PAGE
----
Rick's photo shows the coloration of an A.metallica abdomen real well, while the setae aren't uniform in color with the body, they aren't red either and never become so (unlike A.avicularia) as far as I'm aware. A.urticans looks totally different to A.metallica IMO. The photo I used to represent A.metallica is from the American Tarantula Society's photo gallery and the specimen was photographed by Tom Schumm (webmaster of Phong's Tarantulas), neither the ATS's webmaster (Mike 'troll' Dame) nor Tom would get this ID wrong, that specimen was 100% A.metallica. Both of these collectors own numerous avic's and are amongst the most knowledgable enthusiasts around.

Regarding your specimen, who ID'd it as A.metallica? It looks like a real colorful A.avic to me (postmolt). Are you guessing it's an A.metallica based on photos you've seen?

Thanks,
Steve
 

SkyeSpider

Spider Queen
Old Timer
Joined
Jul 17, 2002
Messages
1,253
Originally posted by Steve Nunn
Regarding your specimen, who ID'd it as A.metallica? It looks like a real colorful A.avic to me (postmolt). Are you guessing it's an A.metallica based on photos you've seen?
She was sold to me by Todd Gearheart as an A. metallica. That's the reason I'm fairly certain.

-Bryan
 

Phillip

Arachnoprince
Old Timer
Joined
Aug 19, 2002
Messages
1,328
what you have there is avic avic..

Metallica do not have the reddish abdominal hairs. Joys spider is avic avic. Also for the bijillionth time versis do to have pink toes. The toes are not as prominent as on avic avic but the ends of the toes do indeed have the pinkish tint. Geez I can't be the only one that has looked at my versis closely. lol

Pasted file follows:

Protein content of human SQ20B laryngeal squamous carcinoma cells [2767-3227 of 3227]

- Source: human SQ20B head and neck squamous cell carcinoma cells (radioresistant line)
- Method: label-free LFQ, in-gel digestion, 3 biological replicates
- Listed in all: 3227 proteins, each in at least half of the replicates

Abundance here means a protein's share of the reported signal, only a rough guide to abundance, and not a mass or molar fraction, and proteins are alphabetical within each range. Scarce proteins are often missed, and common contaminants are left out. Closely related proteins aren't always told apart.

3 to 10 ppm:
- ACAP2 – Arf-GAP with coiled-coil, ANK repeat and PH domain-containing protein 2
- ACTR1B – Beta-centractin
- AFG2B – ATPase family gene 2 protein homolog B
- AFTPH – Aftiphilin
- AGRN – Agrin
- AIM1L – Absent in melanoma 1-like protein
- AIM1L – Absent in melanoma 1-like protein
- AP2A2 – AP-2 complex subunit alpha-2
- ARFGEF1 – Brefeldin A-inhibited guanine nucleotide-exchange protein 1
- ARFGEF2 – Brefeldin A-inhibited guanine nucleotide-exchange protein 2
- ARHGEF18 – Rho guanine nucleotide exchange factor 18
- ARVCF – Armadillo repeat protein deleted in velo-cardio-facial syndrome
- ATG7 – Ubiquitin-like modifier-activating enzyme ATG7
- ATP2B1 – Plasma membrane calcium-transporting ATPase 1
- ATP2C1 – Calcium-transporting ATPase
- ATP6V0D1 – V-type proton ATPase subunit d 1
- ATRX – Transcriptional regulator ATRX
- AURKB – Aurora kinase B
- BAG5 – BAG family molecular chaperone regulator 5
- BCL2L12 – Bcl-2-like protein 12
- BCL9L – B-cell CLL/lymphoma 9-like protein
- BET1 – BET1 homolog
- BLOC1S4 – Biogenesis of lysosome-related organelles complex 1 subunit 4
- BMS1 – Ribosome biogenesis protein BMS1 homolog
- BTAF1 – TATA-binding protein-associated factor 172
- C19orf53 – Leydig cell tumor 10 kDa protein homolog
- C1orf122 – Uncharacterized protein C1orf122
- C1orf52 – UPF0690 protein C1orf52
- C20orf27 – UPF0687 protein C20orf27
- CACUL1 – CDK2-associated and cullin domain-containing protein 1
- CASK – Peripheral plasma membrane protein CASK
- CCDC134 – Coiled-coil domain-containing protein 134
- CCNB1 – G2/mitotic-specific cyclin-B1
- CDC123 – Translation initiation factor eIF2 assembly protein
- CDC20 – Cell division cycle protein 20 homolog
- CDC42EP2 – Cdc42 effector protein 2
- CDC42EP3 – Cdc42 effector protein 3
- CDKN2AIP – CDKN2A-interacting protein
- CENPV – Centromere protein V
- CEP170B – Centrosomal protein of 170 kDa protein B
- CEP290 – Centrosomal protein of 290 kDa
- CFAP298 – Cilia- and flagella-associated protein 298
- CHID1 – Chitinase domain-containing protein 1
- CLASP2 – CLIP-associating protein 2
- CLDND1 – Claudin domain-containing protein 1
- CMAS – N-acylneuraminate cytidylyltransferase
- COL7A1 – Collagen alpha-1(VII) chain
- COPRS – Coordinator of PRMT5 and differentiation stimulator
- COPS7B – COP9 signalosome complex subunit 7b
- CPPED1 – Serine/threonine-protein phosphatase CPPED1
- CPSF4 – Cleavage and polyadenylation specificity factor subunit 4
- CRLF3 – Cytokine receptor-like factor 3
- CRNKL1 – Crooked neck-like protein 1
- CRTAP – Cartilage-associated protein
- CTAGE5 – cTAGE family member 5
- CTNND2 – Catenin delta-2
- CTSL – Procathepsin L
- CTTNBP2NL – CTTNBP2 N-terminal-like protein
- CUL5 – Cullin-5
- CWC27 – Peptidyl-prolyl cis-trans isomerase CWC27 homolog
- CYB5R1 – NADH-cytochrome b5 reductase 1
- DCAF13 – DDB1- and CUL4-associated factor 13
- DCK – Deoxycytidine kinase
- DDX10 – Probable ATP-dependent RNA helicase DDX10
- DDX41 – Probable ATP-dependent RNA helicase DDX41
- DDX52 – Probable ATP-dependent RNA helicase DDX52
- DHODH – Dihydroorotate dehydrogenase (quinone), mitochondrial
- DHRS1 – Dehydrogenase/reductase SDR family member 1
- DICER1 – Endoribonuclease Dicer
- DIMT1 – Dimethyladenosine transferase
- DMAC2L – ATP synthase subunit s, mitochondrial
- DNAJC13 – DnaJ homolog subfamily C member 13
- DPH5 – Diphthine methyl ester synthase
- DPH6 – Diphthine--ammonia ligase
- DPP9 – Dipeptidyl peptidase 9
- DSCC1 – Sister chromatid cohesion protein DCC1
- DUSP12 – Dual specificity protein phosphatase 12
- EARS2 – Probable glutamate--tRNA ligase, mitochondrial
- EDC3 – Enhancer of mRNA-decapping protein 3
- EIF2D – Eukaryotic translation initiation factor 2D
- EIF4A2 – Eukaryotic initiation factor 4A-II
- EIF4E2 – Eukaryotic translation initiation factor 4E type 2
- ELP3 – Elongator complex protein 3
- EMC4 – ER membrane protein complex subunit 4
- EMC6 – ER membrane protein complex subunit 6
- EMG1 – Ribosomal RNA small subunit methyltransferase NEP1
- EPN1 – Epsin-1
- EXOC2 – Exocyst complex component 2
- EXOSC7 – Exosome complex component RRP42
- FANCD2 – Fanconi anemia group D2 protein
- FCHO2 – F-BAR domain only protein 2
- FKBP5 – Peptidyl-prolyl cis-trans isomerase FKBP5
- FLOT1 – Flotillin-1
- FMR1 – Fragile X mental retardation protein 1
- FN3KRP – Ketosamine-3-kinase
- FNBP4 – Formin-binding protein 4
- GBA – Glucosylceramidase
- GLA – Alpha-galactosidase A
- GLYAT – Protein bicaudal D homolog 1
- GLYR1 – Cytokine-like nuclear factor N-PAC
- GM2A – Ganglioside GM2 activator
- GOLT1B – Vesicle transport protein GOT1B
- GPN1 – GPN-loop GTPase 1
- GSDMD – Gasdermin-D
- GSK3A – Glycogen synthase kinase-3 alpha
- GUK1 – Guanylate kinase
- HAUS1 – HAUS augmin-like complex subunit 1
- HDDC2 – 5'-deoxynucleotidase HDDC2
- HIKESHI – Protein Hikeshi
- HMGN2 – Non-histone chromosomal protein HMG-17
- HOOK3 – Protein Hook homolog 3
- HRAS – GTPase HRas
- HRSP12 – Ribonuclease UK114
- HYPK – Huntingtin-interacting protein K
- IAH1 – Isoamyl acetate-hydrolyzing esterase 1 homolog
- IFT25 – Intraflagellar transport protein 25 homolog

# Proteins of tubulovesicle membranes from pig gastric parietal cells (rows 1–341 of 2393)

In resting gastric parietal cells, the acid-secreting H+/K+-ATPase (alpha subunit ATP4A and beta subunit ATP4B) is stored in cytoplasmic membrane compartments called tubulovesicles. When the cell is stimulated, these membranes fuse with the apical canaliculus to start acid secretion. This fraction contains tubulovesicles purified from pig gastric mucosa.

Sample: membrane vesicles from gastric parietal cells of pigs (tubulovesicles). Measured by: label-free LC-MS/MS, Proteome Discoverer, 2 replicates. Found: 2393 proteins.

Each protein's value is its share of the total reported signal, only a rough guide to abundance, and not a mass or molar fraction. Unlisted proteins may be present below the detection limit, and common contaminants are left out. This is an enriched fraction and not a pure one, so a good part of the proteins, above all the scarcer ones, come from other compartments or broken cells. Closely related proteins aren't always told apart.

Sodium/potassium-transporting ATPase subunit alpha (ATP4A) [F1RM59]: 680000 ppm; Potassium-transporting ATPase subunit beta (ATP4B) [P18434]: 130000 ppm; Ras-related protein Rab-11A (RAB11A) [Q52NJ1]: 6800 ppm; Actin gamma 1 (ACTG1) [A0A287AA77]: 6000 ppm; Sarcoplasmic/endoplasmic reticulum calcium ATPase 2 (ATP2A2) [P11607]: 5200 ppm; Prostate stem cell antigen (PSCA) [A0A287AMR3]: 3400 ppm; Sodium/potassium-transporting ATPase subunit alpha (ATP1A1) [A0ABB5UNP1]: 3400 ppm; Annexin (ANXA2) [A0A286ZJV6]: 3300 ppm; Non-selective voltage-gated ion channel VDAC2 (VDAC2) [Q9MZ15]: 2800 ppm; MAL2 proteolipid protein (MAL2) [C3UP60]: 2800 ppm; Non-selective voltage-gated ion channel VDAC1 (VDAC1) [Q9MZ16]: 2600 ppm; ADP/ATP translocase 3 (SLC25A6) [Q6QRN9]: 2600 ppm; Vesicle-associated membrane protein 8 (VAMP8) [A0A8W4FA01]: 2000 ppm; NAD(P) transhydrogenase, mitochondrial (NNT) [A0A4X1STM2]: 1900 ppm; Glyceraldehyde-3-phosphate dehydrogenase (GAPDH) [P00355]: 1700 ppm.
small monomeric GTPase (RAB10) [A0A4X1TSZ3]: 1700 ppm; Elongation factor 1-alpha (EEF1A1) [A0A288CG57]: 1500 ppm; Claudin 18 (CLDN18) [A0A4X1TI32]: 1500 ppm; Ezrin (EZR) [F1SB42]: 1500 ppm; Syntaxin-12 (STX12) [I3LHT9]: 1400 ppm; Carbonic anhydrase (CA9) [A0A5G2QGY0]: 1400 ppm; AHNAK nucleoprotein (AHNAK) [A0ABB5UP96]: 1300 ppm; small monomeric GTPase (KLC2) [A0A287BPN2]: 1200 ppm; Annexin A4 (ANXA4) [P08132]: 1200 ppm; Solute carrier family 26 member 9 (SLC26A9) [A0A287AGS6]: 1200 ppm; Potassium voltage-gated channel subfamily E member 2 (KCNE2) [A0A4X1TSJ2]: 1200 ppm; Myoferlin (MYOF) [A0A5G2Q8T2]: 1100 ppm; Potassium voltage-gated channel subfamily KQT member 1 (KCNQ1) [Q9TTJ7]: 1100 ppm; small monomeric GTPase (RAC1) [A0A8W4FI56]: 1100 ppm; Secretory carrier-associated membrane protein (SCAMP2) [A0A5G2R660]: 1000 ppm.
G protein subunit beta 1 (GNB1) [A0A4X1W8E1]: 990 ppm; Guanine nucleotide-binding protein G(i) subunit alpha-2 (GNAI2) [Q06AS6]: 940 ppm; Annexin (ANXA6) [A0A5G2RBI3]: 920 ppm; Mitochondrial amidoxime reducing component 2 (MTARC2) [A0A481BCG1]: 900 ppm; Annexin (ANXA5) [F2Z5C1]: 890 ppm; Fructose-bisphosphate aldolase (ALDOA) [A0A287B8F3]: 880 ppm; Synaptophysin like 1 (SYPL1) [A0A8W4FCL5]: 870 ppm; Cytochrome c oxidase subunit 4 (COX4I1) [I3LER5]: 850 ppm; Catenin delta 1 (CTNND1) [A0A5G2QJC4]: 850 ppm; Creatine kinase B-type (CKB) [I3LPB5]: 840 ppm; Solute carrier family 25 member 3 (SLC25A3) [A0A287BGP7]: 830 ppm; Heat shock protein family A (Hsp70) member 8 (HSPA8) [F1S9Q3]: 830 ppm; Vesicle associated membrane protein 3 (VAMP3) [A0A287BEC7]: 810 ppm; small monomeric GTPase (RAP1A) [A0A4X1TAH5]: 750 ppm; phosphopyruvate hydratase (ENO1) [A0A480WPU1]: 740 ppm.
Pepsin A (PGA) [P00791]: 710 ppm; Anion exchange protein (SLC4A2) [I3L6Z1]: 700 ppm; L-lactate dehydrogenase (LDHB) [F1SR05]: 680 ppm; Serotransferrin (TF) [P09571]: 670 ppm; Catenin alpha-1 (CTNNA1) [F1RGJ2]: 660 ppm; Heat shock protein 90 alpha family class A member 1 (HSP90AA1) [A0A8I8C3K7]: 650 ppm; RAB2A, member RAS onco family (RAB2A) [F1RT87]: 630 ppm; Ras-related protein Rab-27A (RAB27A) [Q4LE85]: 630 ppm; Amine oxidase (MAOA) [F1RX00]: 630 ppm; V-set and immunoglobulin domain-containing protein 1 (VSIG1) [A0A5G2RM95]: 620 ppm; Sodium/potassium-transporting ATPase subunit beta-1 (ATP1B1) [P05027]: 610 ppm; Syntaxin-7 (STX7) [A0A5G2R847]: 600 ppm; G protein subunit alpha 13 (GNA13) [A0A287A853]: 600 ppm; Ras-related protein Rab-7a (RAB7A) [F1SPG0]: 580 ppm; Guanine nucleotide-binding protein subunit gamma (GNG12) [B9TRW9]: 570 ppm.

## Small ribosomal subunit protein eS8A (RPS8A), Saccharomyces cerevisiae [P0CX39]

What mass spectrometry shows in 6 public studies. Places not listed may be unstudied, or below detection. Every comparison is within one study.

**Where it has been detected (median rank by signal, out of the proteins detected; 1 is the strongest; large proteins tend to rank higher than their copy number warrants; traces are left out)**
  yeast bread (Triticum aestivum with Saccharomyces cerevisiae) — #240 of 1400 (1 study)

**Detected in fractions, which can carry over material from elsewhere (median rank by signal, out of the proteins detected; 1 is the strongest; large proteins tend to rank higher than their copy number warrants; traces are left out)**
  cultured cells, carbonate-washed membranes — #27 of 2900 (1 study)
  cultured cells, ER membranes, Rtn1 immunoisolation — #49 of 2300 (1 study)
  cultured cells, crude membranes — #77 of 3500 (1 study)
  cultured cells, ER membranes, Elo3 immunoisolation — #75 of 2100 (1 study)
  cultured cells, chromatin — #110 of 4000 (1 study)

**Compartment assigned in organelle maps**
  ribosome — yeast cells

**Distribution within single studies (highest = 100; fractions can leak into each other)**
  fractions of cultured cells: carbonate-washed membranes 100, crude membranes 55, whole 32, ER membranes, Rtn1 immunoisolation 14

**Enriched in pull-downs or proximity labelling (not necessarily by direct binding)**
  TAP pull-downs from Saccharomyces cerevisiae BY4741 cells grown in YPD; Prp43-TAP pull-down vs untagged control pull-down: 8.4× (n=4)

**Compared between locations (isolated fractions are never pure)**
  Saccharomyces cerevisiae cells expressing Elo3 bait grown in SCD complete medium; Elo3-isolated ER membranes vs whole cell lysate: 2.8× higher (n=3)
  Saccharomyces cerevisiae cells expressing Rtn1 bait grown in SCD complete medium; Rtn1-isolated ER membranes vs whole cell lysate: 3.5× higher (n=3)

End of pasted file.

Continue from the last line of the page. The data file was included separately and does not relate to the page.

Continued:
Phil
 

Steve Nunn

Arachnoprince
Old Timer
Joined
Aug 30, 2002
Messages
1,786
Originally posted by TheEternal
She was sold to me by Todd Gearheart as an A. metallica. That's the reason I'm fairly certain.

-Bryan
Ahhh, fresh from the cutting edge in arachnoculture ;) I'd forward the photo to Rick West who'll confirm for you. Maybe Darin Vernier could also help, I'm sure he'd be appy to.

To be honest, it looks more like A.bicegoi, but the classificaion of Avicularia spp. is quite difficult to say the least, particularly without location data.

Cheers,
Steve
 

xenesthis

Arachnobaron
Old Timer
Joined
Aug 7, 2002
Messages
545
Settling the debate...

I have grown up a pet trade "A. metallica" spiderling of European origin. When it reached juvenile stage it had some reddish abdominal hairs. When it reached 4.5"-5" it lost those in the molt and replaced them with more silvery-frosted hairs. Now that spiderling is 5 years old and possesses a 7 3/4" legspan, has a gun metal blue carapace and femurs, frosted leg hairs and the silvery-frosted abdominal hairs.

Keep in mind, there is a natural hybrid of A. avicularia x A. metallica in the trade as well. They have reddish-brown hind legs hairs and some reddish abdominal hairs, but have the gun metal blue coloration and frosted leg hairs.

Normal A. avics do NOT have the frosted leg hairs and rarely exceed 5.5" legspans.